Etobicoke–Lakeshore Progressive Conservative candidate Simon Nyilassi said he hopes his business experience will help send him to Queen’s Park this fall.
“I’m used to serving stakeholders in a transparent way,” said the former CEO of Calloway Real Estate Investment Trust.
The provincial election will be Nyilassi’s first foray into politics, but he said his lack of experience in the field won’t hurt him at the polls.
“A fresh face will work to my advantage,” he said. “A new face means new ideas.”
If elected Nyilassi will eliminate the HST on hydro bills as well as lower taxes.
“We will put money into the hands of hardworking families by tax reduction,” he said.
He said that the first item on his agenda is to tackle what he sees as government misspending. He would like to review all government agencies.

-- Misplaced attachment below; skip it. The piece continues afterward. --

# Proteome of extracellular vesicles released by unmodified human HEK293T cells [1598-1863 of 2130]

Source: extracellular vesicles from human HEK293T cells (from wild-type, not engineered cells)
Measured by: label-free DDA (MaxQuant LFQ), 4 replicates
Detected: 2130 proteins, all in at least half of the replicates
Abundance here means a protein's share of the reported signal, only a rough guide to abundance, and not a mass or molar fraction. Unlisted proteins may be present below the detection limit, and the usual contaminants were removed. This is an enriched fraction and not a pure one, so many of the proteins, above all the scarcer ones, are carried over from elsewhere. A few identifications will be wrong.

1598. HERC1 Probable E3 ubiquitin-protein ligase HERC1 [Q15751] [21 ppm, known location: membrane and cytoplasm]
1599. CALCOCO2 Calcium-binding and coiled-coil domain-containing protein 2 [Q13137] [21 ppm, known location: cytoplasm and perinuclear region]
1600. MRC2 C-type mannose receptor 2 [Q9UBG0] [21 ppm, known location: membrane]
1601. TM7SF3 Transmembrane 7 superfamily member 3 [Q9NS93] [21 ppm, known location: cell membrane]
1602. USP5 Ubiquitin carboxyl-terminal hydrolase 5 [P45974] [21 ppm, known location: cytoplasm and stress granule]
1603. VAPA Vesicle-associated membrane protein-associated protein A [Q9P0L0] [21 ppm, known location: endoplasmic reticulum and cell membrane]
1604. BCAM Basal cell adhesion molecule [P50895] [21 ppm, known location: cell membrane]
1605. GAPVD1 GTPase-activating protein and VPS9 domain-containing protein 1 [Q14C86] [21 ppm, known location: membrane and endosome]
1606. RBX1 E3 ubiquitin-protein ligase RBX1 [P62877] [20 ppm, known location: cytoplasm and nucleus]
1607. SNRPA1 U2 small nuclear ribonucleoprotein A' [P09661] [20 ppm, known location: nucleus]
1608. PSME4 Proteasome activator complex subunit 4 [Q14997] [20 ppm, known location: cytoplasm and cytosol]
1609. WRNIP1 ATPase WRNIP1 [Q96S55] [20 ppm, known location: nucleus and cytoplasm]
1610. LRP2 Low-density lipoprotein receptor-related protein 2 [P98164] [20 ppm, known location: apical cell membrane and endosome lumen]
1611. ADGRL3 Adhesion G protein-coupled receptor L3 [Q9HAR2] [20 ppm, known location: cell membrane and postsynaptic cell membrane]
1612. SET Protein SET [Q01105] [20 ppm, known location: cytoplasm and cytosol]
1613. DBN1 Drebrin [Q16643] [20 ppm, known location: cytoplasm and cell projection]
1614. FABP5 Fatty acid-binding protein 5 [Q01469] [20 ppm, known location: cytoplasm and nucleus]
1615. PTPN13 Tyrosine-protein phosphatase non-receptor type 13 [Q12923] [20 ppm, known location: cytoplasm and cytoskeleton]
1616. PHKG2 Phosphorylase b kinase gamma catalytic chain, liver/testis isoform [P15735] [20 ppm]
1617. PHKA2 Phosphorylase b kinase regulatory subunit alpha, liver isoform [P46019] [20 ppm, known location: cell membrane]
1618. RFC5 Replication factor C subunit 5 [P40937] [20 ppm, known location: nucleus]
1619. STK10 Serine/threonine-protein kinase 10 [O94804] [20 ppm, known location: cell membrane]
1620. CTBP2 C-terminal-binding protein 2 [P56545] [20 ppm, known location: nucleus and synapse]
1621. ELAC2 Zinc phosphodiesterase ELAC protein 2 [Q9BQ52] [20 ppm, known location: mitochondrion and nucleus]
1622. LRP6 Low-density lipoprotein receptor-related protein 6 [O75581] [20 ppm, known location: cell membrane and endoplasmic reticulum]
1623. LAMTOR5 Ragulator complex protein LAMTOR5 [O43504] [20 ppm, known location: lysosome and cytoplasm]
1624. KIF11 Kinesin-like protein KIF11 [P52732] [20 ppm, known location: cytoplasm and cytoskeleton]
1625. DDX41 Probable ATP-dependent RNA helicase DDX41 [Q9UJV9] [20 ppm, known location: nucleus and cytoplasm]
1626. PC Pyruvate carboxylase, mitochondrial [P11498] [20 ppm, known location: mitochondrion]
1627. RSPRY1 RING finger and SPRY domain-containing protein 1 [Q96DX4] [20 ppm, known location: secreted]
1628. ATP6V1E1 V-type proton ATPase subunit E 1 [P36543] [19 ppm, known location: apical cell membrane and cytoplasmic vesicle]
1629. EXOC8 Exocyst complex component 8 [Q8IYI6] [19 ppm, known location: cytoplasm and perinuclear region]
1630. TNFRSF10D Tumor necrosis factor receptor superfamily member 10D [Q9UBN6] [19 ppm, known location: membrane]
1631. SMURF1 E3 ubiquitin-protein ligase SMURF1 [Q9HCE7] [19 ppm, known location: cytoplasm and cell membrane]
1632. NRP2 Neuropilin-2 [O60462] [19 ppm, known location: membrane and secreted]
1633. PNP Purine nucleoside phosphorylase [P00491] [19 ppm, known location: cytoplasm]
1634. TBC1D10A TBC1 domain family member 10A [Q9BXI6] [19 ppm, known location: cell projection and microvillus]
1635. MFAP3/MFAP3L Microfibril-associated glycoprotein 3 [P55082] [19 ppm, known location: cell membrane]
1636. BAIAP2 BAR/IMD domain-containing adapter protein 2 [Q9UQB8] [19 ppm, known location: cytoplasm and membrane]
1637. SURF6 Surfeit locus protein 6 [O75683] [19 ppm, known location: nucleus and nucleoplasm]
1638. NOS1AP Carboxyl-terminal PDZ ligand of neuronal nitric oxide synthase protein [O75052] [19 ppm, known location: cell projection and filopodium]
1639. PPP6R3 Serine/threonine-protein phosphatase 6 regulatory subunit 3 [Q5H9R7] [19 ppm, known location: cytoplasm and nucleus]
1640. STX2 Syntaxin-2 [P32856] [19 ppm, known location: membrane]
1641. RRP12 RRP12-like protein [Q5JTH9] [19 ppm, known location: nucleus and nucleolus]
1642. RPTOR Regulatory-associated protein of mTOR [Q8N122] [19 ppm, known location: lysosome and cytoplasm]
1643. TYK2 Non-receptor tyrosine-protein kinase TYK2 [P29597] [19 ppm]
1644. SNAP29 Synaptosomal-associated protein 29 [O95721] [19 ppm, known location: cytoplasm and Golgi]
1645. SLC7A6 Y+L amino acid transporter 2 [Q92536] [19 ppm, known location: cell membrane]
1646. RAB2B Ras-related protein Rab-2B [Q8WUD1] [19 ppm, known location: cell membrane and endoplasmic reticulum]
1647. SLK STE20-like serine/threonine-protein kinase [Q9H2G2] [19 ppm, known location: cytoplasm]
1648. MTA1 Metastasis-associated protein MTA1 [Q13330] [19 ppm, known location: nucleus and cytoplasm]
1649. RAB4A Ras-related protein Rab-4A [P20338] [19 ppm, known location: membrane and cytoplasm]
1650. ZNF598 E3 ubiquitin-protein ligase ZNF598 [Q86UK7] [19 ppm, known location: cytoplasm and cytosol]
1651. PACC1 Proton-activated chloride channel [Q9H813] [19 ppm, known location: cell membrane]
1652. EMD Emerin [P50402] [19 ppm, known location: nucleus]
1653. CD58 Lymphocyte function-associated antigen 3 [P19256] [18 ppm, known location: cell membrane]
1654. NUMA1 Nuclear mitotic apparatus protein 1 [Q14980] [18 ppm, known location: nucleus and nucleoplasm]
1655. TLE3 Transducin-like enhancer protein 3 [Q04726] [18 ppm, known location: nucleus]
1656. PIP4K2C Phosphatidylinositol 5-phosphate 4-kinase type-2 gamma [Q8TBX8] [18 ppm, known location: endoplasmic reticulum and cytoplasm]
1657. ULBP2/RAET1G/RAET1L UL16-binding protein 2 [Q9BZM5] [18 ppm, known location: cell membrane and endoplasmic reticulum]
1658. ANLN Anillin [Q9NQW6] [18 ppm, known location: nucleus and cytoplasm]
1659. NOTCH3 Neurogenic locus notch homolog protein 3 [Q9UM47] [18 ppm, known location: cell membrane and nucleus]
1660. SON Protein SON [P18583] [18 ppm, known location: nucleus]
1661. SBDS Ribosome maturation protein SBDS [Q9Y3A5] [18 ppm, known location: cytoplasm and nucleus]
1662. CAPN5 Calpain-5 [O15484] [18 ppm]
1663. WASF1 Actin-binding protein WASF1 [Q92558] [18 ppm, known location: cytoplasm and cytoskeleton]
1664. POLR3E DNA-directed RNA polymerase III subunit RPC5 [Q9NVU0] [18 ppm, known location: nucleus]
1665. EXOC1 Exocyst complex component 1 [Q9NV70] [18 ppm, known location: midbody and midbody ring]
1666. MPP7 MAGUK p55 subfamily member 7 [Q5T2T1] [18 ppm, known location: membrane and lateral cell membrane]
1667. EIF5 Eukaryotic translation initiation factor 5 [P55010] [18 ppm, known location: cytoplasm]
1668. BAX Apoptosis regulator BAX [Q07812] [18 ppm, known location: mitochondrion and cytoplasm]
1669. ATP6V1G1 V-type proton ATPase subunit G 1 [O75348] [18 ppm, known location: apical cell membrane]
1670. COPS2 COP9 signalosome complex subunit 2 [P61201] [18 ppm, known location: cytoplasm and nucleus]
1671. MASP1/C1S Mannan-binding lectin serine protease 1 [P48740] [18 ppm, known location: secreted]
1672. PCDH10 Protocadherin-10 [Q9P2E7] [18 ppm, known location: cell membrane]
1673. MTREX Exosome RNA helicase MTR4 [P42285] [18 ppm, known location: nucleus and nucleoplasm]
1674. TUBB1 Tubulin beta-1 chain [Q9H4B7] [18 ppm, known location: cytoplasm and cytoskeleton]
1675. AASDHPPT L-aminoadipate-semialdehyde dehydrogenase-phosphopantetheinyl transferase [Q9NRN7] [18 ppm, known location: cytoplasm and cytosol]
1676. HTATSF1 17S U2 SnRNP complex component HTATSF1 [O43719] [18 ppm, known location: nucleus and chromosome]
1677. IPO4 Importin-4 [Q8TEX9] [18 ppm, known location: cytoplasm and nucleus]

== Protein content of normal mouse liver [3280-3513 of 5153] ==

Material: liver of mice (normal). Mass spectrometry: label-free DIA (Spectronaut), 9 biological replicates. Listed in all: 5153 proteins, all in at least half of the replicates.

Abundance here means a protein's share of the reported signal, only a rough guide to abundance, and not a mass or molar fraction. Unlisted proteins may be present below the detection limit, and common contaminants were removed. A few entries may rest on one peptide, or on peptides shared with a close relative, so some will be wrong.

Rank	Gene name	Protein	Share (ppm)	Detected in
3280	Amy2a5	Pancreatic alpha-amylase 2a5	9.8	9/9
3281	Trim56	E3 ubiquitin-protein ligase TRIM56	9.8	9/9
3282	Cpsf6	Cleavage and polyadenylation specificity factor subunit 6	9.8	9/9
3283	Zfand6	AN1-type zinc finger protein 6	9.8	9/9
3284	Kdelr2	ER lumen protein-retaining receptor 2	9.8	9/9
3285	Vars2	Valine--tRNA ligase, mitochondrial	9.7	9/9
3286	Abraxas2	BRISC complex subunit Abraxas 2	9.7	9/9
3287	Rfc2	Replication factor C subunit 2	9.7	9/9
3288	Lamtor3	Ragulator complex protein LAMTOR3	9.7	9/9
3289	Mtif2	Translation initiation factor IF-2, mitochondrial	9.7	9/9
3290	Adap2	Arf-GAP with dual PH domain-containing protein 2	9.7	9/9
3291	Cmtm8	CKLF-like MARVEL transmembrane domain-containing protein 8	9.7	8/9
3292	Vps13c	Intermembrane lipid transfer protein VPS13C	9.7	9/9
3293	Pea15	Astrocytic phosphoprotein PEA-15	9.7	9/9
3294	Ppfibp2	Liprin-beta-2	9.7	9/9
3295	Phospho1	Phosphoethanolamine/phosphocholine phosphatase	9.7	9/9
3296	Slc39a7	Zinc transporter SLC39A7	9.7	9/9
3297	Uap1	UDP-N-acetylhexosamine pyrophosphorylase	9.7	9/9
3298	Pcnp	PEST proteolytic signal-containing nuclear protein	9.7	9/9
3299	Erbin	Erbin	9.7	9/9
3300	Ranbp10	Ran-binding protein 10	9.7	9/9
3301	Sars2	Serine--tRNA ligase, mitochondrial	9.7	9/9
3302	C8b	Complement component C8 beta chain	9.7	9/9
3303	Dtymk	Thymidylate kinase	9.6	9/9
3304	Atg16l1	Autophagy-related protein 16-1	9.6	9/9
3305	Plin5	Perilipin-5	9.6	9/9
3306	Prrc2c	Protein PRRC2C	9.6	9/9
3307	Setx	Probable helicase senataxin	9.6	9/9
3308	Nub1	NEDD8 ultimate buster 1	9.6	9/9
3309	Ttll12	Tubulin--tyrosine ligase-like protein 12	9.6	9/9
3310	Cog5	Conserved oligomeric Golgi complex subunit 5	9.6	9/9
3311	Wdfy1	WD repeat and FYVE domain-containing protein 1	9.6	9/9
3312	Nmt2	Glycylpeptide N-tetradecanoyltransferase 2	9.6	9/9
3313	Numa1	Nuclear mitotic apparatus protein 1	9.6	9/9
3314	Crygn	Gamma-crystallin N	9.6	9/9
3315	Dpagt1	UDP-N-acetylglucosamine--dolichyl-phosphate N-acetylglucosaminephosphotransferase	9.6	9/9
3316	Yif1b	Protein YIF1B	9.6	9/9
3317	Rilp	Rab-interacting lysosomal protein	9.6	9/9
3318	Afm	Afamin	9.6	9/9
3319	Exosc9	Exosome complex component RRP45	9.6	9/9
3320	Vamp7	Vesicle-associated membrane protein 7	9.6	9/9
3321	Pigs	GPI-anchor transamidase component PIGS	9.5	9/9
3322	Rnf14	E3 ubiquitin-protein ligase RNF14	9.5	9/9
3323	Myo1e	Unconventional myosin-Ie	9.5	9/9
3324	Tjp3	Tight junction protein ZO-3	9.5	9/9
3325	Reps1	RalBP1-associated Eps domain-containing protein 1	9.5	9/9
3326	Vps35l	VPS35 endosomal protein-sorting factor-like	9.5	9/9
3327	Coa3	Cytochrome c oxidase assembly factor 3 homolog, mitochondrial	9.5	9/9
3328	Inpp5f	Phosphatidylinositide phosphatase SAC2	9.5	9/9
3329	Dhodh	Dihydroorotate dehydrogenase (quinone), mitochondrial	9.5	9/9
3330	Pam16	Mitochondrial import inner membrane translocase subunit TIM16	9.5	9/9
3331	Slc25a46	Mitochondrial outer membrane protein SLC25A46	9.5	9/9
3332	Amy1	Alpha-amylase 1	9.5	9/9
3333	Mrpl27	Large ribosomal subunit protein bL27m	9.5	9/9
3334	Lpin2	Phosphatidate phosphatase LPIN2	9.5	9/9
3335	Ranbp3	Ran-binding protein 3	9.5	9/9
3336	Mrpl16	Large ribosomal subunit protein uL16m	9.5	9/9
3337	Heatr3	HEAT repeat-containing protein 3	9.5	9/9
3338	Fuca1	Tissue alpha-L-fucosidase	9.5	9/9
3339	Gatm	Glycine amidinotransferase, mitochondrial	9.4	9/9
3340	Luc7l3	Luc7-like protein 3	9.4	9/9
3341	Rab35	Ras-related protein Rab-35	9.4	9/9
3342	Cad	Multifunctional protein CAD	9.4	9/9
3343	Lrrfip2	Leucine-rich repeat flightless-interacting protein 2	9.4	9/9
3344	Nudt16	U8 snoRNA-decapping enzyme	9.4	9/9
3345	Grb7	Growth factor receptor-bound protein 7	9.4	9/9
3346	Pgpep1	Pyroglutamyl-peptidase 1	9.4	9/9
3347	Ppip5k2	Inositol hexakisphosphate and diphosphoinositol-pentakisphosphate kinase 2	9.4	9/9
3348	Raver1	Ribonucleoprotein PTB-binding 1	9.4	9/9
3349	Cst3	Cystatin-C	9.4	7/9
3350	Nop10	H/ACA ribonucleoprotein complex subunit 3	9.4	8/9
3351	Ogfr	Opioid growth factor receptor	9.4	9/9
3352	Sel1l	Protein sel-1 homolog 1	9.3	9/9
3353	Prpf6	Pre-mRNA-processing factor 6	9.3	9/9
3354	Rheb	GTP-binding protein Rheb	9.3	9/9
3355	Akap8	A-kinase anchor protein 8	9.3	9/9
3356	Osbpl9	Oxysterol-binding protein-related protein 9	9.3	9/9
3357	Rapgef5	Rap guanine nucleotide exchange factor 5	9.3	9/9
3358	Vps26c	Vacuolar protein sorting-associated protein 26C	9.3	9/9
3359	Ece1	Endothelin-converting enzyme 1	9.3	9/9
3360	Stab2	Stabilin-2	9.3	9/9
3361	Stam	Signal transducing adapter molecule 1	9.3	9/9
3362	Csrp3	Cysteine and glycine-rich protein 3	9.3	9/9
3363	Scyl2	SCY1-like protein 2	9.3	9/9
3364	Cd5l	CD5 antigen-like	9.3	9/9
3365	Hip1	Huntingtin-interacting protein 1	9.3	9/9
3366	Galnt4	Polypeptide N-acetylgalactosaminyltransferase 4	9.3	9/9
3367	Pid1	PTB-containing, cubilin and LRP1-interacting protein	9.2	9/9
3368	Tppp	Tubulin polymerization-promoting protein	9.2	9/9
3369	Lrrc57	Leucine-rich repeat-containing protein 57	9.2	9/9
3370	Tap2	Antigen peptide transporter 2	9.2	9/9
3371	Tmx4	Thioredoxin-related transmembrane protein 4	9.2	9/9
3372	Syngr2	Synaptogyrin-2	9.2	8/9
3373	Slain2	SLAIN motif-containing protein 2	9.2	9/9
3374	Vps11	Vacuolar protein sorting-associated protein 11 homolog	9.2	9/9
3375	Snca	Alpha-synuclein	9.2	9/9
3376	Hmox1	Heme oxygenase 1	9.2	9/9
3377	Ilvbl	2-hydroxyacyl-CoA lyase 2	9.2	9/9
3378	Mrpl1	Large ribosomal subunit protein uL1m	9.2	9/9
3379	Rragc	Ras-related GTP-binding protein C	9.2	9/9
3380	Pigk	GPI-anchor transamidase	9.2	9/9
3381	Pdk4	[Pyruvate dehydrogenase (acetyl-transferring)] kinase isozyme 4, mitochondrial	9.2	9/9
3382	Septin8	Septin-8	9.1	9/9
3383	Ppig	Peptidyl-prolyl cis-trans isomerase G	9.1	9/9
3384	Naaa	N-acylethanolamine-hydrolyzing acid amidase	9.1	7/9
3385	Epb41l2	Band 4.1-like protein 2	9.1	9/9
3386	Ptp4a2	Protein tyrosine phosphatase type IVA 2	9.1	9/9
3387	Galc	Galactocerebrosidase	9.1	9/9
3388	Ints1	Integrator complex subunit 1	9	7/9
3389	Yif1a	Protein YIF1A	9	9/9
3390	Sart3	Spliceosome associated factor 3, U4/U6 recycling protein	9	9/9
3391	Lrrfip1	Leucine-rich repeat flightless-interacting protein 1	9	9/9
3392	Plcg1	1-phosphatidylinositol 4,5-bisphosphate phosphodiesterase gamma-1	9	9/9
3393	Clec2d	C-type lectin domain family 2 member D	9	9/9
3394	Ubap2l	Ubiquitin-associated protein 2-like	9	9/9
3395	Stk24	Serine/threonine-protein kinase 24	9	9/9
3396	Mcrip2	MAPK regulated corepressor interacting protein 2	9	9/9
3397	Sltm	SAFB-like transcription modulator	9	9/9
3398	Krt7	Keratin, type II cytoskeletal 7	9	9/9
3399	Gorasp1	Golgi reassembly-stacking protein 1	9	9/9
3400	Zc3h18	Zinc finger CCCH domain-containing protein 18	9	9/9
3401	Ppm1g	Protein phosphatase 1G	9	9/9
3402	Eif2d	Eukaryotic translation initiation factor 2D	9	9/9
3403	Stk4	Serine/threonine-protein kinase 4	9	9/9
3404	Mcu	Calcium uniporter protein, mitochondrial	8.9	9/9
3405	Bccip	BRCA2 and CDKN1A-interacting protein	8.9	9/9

“The ones operating efficiently will remain, but if the (associations, boards and commissions) are necessary and not operating efficiently we’ll fix them,” he said.
Others that are neither beneficial nor efficient would be eliminated to reduce government waste, he said.
For Nyilassi, it’s all about spending money wisely. He said the size of government increased by 80 percent under the government of Premier Dalton McGuinty.
“We need to review that and balance the books,” he said. “We need to maintain spending where necessary or increase it where it’s needed like healthcare.”
Nyilassi would like to spend more money on those who use the services directly.
“We need to spend money on the frontlines … on patients, healthcare, students and education,” he said.
Aside from Nyilassi’s business experience, he’s also heavily involved in the community. He supports many different charities including the Princess Margaret Hospital Ride to Conquer Cancer, for which he single-handedly raised $20,000 last year.
“My mother is a breast cancer survivor,” he said. “My wife’s mother has just been treated for esophagus cancer.”
He is also deeply dedicated to the Multiple Sclerosis Society of Canada after losing his first wife to the disease in 1997.
Nyilassi said he’s optimistic about his campaign and is not deterred by his lack of political experience.
“Lack of experience in politics doesn’t mean a lack of experience in life,” he said.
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